Salsa, Tsatsiki and Hummous

Everyone who knows me knows that I have a strong aversion to gloopy gunk.  I’ve mentioned it once or twice.  But that doesn’t mean that all dips are bad.  Only those with mayonnaise in.

When and why did mayonnaise become totally ubiquitous?  As far as I’ve seen, there’s only one coffee shop chain which doesn’t put it in every single sandwich and panini, and even then, you have to choose wisely.   I’ve nothing against a bit of pesto in a sandwich, but whatever happened to plain old butter?  Ah, the reassuring clarity of ordering a ham sandwich in France:  Make mine a ‘jambon beurre’ any day!

Anyway, here are the three recipes for the dips/accompaniments I mentioned yesterday, but please pop them in little bowls rather than dolloping all over the lamb burgers.  Remember, one man’s ambrosia is another man’s nemesis.



2 tins chopped tomatoes

Half an onion

2 cloves garlic

1-2 chillis

1 teaspoon dried basil

1 teaspoon sugar

smallish bunch fresh coriander, chopped

splash of balsamic vinegar

Put all of the ingredients except the last two into a medium-sized pan and simmer until the onion is soft and the liquid has reduced (about 30 minutes).

Turn off the heat and add the last 2 ingredients.  Check seasoning.  Stir and serve at room temperature with burgers or nachos, or put it in a jar and use as a relish.  I’ve no idea how long it keeps.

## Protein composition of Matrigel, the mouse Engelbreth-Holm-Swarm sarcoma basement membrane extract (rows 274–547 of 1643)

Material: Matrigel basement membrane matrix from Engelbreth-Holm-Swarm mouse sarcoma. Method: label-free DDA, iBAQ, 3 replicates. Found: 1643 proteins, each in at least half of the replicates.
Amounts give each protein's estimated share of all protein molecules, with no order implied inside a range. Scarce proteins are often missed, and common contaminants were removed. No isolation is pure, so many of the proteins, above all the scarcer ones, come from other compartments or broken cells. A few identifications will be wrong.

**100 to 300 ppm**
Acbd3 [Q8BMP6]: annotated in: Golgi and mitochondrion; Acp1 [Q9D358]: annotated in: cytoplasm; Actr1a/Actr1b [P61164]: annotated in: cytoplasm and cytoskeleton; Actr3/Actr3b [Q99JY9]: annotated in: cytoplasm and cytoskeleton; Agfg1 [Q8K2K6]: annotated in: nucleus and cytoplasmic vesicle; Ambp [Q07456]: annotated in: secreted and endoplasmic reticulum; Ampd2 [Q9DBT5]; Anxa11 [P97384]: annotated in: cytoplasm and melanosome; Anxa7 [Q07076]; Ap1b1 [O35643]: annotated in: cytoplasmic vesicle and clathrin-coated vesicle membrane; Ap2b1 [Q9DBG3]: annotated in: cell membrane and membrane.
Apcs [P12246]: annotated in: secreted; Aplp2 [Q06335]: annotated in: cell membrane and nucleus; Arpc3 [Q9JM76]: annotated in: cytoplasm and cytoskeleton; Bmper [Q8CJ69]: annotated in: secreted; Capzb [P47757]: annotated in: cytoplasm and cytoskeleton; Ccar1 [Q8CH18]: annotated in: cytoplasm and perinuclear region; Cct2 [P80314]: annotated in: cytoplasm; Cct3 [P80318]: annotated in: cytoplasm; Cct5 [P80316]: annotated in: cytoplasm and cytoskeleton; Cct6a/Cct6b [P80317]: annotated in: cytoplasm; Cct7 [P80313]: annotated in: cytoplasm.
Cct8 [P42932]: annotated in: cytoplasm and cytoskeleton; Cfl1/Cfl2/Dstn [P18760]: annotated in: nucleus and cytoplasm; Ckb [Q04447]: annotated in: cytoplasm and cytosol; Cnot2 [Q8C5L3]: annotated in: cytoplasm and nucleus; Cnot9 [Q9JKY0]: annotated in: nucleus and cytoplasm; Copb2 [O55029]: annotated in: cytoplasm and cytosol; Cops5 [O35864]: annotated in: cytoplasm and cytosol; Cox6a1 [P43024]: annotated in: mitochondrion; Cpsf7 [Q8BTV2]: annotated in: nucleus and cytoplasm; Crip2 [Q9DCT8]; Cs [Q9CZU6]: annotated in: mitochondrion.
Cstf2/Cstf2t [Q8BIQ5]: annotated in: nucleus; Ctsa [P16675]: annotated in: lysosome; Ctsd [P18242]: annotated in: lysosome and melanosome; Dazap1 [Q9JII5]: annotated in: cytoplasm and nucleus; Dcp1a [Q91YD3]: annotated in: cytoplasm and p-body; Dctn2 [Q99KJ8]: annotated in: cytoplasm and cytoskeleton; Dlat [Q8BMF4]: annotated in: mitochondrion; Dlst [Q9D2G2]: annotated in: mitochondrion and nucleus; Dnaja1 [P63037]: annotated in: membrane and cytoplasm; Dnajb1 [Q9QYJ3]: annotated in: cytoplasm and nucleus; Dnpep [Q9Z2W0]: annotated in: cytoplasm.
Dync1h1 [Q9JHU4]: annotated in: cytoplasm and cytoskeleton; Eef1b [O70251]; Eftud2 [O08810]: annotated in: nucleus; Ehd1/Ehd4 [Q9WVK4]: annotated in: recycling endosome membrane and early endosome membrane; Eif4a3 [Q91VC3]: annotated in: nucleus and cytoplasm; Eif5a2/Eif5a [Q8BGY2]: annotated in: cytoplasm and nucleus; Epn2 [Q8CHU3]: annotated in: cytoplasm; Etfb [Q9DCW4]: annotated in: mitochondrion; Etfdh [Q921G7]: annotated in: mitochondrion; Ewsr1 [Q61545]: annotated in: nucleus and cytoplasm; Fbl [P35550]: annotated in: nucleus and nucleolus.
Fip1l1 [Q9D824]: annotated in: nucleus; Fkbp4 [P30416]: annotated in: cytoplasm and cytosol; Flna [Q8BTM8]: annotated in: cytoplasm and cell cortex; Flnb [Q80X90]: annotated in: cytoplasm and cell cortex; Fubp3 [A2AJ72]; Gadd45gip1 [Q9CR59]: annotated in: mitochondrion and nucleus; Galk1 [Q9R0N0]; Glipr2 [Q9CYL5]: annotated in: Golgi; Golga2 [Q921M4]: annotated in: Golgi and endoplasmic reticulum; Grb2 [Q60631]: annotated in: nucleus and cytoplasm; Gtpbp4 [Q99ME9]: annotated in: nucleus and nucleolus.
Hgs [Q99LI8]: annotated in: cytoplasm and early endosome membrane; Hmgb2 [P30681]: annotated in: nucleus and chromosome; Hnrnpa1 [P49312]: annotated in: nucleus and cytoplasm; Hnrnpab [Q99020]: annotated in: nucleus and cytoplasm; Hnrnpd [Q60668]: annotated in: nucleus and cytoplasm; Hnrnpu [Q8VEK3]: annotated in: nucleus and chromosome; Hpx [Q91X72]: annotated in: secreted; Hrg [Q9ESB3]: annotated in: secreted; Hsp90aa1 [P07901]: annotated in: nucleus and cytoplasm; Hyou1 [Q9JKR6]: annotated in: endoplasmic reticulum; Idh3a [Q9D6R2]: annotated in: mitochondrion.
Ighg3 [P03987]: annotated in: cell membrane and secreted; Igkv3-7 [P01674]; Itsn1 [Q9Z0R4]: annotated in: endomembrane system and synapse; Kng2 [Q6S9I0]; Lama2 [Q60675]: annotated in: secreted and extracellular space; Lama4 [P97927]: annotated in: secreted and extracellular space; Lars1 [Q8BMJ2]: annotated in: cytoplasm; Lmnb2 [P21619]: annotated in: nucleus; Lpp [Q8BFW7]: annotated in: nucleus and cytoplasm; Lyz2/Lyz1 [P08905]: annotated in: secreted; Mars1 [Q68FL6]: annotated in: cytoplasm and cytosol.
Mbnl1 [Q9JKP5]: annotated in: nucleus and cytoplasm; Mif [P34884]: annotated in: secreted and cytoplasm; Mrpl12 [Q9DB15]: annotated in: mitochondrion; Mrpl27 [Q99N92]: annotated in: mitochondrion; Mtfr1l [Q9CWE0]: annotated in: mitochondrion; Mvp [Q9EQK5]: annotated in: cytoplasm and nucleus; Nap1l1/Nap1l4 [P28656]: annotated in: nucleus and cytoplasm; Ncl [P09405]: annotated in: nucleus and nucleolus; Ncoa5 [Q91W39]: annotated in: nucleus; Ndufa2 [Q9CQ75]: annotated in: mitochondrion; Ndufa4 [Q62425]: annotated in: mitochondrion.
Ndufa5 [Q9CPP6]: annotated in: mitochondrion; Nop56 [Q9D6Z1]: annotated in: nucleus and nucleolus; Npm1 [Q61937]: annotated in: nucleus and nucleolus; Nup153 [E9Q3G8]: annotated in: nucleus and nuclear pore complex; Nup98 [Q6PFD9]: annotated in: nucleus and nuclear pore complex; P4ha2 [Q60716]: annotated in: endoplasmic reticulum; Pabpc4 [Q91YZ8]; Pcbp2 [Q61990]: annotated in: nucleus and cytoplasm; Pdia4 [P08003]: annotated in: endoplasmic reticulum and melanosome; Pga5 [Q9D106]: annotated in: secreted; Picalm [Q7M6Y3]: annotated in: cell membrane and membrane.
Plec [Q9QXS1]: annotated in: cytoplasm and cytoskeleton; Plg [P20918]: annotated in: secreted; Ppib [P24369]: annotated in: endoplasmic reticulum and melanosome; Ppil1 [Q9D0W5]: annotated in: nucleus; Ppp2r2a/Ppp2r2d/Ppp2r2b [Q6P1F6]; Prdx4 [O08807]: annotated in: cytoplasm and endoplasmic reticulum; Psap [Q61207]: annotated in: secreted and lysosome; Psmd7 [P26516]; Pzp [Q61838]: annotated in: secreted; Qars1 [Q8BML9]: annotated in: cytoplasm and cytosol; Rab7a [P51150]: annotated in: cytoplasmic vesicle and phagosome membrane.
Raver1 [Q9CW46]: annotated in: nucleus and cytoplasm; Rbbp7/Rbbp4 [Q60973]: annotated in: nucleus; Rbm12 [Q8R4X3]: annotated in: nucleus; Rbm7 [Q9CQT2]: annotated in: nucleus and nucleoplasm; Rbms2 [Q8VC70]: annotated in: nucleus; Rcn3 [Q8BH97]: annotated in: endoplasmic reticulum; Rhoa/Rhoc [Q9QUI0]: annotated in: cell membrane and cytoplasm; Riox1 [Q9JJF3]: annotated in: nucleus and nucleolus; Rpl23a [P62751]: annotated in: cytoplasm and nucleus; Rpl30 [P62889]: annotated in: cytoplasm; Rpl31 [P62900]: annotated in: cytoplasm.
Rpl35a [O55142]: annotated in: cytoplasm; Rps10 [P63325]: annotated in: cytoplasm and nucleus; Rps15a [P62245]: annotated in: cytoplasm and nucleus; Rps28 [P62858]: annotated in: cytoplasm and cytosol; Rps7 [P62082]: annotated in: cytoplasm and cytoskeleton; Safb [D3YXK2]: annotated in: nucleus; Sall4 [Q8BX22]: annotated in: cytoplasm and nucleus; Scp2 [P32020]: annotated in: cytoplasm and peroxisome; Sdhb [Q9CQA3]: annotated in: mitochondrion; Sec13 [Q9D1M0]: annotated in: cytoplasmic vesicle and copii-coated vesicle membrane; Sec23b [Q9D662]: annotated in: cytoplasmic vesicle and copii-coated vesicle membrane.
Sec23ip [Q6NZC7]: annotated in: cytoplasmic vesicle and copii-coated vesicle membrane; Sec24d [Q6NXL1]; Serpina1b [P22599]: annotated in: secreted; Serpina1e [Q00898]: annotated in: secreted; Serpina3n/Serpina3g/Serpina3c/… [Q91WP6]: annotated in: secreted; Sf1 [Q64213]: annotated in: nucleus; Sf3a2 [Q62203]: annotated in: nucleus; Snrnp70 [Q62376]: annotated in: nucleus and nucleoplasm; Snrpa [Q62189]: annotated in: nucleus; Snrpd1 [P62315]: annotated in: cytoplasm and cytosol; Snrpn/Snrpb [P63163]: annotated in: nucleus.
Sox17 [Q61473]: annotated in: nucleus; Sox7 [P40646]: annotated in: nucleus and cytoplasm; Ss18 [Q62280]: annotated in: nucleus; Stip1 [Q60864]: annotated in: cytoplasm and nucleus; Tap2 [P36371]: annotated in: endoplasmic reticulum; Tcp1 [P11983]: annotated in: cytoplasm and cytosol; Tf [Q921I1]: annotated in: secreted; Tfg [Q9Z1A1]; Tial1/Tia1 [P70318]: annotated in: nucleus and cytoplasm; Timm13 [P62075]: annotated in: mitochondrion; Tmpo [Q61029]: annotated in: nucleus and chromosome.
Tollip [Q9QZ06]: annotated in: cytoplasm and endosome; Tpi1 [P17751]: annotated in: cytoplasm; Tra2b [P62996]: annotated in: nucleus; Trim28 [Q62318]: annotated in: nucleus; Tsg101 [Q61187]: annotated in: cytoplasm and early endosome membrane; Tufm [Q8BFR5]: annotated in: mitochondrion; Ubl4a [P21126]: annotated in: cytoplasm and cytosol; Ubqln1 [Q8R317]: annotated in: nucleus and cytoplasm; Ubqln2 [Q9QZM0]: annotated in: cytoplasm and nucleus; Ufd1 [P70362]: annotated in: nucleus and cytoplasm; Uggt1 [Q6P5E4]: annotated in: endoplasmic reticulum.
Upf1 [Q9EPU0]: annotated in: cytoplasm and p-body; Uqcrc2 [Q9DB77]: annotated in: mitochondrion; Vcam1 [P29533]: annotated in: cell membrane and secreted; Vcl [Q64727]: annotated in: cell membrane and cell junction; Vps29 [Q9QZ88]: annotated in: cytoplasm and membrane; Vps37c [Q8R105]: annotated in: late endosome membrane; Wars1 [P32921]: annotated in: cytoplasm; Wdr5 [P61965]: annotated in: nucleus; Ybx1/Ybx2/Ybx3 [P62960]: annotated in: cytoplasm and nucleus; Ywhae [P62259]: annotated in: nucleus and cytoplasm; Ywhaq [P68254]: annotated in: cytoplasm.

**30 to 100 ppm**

4 inches finely chopped (not processed) cucumber, skin on

1 clove garlic

half teaspoon dried mint

250g natural yoghurt

Mix it all together and serve with lamb kebabs or lamb burgers.  Alternatively, pretend it’s raita and serve with any tomato-based curry.  This has to be eaten on the same night as it’s made.


Truthfully?  I normally just buy it from the supermarket, put it in a nice bowl, drizzle with olive oil and sprinkle on some coriander.

If there’s no time to shop for it, skoosh up a tin of chickpeas, one clove of garlic, a teaspoon of cumin and half a teaspoon cayenne pepper with the juice of a lemon.  Add olive oil gradually until you reach the right texture and tweak the lemon/salt/cumin/oil until it tastes OK.


1 thought on “Salsa, Tsatsiki and Hummous

  1. Pingback: BBQ Leg of Lamb with Couscous and Peppers | Salutation Recipes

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